- The Washington Times - Monday, September 26, 2005

COLORADO

No crime deemed in cadet’s fall

DENVER — Air Force investigators said Friday that they found no evidence that anyone pushed or threw an Air Force Academy cadet who broke his back in a fall from a dormitory window.

Nicholas Khan, 23, a freshman, fell at least 30 feet from the dorm in March.

Charles Khan of St. Louis has said his son was pushed by a senior cadet who was angry because Nicholas Khan had accused the senior of making unwanted advances toward a female cadet.

Academy spokesman Johnny Whitaker said the investigators had considered that Nicholas Khan was pushed and determined that “the only way he could have landed where he landed was if he jumped.”

FLORIDA

13-inch knife found in puppy’s stomach

PLANTATION — The veterinarian thought the X-ray was a joke.

Jon-Paul Carew had seen strange items in the stomachs of dogs, including kebab skewers and small utensils, but a 13-inch serrated knife in a 6-month-old puppy? That was a new one.

The knife was removed last week from Elsie, a Saint Bernard puppy.

The dog’s owner, Jane Scarola, thinks one of her six other dogs — four Saint Bernards, a German shepherd and a Labrador — somehow got the knife off a counter, and it eventually made its way to Elsie.

“She wants to eat everything and anything,” she said.

HAWAII

3 killed in crash of tour copter

HAENA — A tour helicopter crashed into the ocean Friday near Kauai’s rugged Na Pali Coast, killing three persons and leaving three others in the waves to swim to shore.

The three survivors reached a reef near the mouth of a stream, where two waited for water-safety officers to rescue them and the third made it to the beach, said Mary Daubert, Kauai County spokeswoman.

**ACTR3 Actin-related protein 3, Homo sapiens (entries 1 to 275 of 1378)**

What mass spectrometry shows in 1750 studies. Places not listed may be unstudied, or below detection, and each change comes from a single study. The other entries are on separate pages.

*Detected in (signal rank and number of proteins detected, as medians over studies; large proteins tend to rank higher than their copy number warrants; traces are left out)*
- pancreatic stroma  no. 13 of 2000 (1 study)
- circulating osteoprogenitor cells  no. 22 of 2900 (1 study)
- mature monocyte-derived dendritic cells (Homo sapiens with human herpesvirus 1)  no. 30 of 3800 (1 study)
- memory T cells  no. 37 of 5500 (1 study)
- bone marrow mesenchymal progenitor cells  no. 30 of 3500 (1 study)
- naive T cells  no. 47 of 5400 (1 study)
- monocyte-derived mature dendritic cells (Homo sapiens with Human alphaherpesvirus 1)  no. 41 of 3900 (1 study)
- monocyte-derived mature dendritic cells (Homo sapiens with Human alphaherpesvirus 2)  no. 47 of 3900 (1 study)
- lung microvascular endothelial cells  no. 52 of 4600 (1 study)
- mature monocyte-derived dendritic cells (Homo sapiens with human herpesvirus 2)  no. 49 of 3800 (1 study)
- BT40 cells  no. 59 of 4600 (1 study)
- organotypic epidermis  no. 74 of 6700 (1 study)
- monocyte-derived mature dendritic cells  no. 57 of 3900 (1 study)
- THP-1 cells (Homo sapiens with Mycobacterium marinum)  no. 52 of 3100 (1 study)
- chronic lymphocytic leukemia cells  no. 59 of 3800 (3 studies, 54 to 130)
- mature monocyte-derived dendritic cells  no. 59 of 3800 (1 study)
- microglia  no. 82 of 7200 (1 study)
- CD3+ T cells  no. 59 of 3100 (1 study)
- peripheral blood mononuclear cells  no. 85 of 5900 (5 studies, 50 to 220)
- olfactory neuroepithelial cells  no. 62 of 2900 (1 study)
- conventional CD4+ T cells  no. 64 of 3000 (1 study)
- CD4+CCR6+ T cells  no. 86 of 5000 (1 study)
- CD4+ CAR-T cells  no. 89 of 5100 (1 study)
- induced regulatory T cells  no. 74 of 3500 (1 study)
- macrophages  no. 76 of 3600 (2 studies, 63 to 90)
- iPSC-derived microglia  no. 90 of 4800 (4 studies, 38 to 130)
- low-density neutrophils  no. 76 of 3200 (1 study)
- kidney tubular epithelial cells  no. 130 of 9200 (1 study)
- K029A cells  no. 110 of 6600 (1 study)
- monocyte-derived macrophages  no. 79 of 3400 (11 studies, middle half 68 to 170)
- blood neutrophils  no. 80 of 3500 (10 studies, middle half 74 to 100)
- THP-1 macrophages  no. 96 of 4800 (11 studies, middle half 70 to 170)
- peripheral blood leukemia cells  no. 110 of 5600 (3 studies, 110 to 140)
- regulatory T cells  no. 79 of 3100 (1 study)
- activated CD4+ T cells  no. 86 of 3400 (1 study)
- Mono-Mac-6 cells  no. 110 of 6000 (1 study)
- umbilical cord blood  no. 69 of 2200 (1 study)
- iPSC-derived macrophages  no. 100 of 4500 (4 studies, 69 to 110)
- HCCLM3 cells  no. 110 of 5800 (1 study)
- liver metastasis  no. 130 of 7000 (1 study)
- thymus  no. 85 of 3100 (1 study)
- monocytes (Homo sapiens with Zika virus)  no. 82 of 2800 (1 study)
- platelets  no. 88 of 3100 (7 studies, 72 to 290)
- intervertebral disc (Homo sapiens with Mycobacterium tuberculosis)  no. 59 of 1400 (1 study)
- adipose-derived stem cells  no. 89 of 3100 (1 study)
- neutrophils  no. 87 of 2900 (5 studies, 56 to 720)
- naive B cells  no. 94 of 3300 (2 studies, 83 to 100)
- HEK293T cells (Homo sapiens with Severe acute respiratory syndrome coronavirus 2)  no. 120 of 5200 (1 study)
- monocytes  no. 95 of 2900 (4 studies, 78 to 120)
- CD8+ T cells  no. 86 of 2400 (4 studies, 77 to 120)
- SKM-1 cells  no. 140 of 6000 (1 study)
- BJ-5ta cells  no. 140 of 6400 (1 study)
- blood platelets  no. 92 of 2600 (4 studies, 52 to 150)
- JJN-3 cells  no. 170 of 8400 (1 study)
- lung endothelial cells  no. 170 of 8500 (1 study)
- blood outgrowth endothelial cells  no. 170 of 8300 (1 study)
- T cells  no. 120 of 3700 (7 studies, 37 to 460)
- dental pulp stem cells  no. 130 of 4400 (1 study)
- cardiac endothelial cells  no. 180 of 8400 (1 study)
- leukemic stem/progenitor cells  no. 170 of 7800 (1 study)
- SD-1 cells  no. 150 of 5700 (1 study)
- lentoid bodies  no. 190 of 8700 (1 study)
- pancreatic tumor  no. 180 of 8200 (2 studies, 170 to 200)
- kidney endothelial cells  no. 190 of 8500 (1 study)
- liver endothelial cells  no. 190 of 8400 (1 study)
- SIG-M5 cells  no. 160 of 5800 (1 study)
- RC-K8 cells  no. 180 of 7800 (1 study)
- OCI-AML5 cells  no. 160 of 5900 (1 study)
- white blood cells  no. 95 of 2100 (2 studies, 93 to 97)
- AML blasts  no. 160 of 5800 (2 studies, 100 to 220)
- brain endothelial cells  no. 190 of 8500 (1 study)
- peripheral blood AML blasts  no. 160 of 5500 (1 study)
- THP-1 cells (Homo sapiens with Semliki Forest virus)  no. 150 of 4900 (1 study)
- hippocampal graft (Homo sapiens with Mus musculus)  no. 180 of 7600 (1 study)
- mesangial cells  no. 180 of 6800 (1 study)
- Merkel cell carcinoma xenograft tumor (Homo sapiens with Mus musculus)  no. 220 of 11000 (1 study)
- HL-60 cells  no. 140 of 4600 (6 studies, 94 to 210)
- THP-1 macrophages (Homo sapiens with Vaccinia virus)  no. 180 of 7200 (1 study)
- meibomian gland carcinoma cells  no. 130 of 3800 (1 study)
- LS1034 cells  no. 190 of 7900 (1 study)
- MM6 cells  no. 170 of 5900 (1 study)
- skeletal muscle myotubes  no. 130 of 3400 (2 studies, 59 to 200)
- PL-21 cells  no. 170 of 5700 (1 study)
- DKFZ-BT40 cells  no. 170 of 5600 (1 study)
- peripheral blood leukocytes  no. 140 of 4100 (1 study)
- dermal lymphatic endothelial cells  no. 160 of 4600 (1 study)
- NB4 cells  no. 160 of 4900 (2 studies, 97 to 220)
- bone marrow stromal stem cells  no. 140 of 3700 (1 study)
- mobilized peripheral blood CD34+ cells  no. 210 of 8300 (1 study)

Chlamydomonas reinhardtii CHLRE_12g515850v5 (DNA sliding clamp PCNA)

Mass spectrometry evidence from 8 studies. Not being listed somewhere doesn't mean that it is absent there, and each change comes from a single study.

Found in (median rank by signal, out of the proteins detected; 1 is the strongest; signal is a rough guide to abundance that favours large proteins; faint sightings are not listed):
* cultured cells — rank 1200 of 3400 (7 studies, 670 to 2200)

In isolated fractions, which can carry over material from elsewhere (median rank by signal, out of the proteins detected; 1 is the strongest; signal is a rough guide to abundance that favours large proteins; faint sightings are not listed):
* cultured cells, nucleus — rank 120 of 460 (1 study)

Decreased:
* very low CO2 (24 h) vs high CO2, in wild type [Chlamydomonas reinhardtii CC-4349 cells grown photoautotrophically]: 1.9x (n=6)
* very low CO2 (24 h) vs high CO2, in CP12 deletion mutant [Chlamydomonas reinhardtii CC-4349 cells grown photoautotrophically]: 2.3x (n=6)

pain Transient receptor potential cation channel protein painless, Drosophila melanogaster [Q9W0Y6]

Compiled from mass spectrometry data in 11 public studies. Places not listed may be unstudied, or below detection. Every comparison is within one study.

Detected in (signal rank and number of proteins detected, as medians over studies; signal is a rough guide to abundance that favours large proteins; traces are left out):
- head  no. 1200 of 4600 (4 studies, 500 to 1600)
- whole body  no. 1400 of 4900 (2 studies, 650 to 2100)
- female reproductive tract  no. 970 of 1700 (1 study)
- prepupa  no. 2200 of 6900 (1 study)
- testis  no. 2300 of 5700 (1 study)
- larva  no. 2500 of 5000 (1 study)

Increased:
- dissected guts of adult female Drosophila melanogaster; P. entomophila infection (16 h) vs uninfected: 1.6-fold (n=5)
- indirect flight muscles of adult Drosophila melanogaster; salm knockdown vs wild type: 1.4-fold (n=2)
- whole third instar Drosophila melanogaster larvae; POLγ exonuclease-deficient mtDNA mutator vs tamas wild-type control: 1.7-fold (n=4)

Another man and a woman were pulled from the water by Navy helicopters shortly after the crash Friday afternoon, but were pronounced dead at a hospital. The other victim was found dead inside the helicopter. Their names were not released.

The pilot, who survived, told authorities that the helicopter had encountered wind shear just before crashing, said Scott Ishikawa, a spokesman for the state Department of Transportation.

KANSAS

Fire chief dies in truck collision

LANGDON — Two firetrucks responding to a brush fire in south-central Kansas collided head-on last week, killing district Fire Chief Ed King, 55.

The crash occurred southwest of Hutchinson as the two Reno County trucks responded to a controlled field burn that had spread out of control. Chief King was pronounced dead at the scene.

KENTUCKY

Schools switch to four-day week

LEXINGTON — Four-day school weeks are becoming more popular for districts in Kentucky.

Starting next month, students in Jackson County will get every Friday off. Teachers will work half a day.

Jackson is the fourth school district in the state to implement a four-day week and the first to do so primarily for financial reasons, the Lexington Herald-Leader reported. Webster County, Ky., made the change in 2003.

To make up for lost time, Jackson will start schools 15 minutes earlier and end the day 45 minutes later.

MAINE

Minor earthquake shakes region

AYERS JUNCTION — A minor earthquake shook a small region in northern Maine, officials said. No injuries or damage was reported.